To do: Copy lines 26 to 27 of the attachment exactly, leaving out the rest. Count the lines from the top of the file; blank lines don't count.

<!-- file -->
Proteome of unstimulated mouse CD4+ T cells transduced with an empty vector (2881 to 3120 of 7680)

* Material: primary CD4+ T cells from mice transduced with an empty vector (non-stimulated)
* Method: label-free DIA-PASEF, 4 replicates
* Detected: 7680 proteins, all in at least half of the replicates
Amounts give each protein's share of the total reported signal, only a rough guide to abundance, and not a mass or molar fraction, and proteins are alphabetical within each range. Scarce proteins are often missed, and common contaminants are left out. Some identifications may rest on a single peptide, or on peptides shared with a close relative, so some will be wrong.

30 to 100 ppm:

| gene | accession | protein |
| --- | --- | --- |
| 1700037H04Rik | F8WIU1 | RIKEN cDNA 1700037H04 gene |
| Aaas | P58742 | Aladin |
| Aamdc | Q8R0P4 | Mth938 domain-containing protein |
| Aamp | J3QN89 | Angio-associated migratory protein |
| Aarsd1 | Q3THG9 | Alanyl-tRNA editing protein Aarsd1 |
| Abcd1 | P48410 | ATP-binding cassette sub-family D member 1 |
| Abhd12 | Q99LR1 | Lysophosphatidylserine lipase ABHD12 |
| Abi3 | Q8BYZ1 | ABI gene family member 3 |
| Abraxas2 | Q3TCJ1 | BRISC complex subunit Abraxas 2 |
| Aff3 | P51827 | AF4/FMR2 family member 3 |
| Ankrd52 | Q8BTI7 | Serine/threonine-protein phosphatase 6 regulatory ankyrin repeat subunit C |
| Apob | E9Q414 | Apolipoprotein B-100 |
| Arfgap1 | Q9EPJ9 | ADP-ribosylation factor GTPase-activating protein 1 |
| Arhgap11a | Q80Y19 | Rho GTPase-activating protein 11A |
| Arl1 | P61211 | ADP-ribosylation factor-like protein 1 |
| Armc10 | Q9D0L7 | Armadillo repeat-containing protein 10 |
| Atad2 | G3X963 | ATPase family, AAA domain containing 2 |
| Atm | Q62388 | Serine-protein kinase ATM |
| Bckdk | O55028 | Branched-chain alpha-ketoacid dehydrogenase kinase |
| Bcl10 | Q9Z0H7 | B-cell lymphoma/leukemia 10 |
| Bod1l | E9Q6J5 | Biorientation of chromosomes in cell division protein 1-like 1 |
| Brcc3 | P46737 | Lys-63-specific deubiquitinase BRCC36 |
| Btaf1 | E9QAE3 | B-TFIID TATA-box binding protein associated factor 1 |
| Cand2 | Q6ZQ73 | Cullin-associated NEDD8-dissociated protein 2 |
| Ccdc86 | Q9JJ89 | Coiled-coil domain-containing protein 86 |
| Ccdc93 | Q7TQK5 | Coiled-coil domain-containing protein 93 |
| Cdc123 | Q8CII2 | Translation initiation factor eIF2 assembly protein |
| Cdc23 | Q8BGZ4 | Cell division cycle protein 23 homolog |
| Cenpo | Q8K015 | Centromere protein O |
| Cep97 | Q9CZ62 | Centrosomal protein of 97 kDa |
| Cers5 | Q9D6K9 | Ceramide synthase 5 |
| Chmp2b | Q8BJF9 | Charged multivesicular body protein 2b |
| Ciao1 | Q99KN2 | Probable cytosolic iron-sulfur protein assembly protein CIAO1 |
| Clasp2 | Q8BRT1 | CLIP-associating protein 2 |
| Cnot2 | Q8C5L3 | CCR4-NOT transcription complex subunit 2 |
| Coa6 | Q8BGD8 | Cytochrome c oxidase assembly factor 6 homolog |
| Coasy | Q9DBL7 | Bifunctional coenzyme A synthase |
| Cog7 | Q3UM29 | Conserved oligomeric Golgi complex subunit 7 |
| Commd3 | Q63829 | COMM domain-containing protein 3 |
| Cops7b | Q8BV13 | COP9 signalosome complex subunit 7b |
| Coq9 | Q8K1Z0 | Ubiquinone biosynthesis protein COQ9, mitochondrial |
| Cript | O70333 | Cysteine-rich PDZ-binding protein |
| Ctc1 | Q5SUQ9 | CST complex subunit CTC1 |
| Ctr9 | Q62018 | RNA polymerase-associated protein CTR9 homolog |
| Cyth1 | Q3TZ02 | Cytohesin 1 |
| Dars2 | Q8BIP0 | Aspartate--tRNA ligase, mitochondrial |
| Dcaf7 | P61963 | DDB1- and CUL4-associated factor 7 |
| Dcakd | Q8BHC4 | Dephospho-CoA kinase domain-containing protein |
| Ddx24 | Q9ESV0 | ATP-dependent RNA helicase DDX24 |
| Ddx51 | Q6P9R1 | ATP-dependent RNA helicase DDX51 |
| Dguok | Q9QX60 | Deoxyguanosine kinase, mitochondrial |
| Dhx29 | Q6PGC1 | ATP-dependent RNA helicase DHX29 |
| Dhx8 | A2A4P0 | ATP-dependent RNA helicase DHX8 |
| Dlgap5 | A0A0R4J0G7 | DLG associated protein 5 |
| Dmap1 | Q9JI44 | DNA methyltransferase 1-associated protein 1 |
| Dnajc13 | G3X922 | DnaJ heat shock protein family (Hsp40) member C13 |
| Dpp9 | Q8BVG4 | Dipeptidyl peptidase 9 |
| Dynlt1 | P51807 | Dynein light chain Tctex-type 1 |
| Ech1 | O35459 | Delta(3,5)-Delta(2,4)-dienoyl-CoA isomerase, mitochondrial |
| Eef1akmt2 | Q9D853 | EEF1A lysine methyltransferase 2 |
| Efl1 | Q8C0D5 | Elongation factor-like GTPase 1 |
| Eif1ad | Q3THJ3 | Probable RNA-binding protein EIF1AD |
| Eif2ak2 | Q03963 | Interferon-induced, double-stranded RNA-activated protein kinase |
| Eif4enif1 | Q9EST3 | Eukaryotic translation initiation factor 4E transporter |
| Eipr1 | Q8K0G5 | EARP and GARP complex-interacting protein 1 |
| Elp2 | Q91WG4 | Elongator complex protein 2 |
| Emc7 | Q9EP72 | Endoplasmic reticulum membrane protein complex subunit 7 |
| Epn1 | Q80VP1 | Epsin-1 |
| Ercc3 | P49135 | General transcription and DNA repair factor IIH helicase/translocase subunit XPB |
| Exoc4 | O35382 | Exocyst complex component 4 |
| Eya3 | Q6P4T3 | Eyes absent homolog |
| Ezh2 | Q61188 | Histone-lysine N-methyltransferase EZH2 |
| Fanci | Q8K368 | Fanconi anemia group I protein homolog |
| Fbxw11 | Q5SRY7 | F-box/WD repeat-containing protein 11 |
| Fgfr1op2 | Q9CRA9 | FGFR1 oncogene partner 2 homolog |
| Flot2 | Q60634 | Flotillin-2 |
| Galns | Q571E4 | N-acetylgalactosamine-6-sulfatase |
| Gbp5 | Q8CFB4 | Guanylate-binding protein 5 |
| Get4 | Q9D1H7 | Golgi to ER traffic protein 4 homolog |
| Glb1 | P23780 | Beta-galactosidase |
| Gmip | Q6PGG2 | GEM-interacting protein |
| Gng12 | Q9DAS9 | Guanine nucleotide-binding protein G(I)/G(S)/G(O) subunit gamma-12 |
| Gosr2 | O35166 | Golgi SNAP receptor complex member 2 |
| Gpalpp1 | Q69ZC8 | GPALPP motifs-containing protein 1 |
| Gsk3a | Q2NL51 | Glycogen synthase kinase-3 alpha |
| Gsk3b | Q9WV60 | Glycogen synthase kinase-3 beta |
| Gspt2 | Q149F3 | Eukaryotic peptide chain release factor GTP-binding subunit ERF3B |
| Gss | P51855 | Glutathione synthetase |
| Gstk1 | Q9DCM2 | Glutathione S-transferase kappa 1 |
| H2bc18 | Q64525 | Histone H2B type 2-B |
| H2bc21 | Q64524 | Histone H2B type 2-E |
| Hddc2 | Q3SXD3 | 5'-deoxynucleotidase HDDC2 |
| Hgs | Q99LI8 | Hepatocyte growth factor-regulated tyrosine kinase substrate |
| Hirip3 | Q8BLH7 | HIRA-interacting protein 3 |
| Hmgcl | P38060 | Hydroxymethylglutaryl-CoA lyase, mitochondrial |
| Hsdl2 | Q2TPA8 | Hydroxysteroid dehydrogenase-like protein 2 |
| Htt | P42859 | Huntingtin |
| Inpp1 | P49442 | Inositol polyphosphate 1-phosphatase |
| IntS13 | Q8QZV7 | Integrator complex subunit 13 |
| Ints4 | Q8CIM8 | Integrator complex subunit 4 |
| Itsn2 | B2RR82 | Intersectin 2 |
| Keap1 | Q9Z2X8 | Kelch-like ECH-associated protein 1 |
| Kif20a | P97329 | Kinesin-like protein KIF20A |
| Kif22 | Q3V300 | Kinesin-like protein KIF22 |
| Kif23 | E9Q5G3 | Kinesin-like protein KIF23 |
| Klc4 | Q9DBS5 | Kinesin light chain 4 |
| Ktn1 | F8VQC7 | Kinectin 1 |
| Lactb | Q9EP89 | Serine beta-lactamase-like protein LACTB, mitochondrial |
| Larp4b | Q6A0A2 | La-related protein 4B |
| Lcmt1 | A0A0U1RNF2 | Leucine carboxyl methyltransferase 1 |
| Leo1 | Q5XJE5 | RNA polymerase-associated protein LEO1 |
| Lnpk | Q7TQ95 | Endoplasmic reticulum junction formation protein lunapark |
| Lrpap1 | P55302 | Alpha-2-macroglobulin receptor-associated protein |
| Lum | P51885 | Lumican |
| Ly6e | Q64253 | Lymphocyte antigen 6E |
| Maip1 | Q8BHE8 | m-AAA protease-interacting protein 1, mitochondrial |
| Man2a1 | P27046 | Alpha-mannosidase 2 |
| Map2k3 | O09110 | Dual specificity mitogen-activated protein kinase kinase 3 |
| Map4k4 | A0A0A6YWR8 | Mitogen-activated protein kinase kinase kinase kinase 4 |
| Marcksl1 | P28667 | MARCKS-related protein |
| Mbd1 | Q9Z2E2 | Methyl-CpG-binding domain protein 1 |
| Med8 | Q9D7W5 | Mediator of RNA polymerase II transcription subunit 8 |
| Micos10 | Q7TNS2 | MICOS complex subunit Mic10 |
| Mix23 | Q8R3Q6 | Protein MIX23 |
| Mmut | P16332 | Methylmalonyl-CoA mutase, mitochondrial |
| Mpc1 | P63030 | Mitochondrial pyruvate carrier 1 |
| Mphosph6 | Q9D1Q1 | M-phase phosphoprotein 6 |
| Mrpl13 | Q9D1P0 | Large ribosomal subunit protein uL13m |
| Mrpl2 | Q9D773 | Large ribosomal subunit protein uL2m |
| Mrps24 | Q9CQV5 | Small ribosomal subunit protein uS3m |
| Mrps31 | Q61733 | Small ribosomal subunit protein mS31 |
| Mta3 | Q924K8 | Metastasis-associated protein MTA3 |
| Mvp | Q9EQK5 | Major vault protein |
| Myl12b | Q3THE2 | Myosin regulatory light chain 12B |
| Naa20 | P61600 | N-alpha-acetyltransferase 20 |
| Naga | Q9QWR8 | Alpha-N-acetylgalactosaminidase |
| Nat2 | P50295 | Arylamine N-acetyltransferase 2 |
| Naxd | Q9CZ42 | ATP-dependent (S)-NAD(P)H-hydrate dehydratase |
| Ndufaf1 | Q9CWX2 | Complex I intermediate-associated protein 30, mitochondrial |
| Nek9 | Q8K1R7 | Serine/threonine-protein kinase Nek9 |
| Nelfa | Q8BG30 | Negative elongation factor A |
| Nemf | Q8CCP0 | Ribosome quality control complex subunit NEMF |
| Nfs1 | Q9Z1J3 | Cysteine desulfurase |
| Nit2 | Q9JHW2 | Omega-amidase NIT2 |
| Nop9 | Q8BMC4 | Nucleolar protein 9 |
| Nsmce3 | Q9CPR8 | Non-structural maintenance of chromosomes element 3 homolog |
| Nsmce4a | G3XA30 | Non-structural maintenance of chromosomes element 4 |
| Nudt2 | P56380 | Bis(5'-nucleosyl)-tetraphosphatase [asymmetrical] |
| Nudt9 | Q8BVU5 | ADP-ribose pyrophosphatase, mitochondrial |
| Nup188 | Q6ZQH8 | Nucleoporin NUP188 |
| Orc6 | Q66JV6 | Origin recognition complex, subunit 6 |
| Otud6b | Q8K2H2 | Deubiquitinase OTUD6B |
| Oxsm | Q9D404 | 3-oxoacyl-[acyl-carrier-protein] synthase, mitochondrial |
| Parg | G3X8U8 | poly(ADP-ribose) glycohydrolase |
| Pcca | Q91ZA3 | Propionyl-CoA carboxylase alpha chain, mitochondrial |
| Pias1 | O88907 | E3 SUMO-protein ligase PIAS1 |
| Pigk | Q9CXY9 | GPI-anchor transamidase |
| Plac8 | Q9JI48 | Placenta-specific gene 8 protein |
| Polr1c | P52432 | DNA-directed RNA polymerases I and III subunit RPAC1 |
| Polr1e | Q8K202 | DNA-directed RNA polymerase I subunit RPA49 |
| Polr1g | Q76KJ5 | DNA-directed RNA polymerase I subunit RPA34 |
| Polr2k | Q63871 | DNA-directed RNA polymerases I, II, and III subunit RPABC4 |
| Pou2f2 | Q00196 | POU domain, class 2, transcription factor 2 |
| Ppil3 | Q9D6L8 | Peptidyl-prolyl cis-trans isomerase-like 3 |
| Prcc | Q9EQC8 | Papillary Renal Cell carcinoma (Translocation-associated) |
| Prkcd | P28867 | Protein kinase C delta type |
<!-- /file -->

| Atm | Q62388 | Serine-protein kinase ATM |
| Bckdk | O55028 | Branched-chain alpha-ketoacid dehydrogenase kinase |